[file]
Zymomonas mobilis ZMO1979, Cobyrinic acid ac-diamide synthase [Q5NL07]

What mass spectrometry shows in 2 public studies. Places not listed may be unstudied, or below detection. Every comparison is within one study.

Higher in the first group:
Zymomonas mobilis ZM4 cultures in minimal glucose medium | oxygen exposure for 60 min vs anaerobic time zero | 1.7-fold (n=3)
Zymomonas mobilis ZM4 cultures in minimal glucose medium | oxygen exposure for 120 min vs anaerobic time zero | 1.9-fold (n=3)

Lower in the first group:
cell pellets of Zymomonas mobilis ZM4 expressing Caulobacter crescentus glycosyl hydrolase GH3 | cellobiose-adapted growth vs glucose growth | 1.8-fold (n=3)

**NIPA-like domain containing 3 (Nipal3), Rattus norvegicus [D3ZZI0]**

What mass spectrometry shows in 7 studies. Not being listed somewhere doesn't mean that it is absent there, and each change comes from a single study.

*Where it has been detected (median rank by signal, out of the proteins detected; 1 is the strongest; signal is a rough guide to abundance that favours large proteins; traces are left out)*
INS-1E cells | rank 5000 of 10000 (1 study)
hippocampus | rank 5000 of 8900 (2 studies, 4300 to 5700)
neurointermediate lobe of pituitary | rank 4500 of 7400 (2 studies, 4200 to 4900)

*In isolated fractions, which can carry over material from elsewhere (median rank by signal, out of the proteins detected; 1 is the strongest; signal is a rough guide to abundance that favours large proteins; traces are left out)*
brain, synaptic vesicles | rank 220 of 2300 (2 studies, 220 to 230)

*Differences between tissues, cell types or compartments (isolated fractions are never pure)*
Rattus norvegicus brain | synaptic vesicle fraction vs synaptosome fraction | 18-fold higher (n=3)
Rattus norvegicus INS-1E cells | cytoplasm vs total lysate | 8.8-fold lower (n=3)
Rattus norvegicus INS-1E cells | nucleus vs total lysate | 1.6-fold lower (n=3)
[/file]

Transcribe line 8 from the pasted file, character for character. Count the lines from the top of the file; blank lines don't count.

**NIPA-like domain containing 3 (Nipal3), Rattus norvegicus [D3ZZI0]**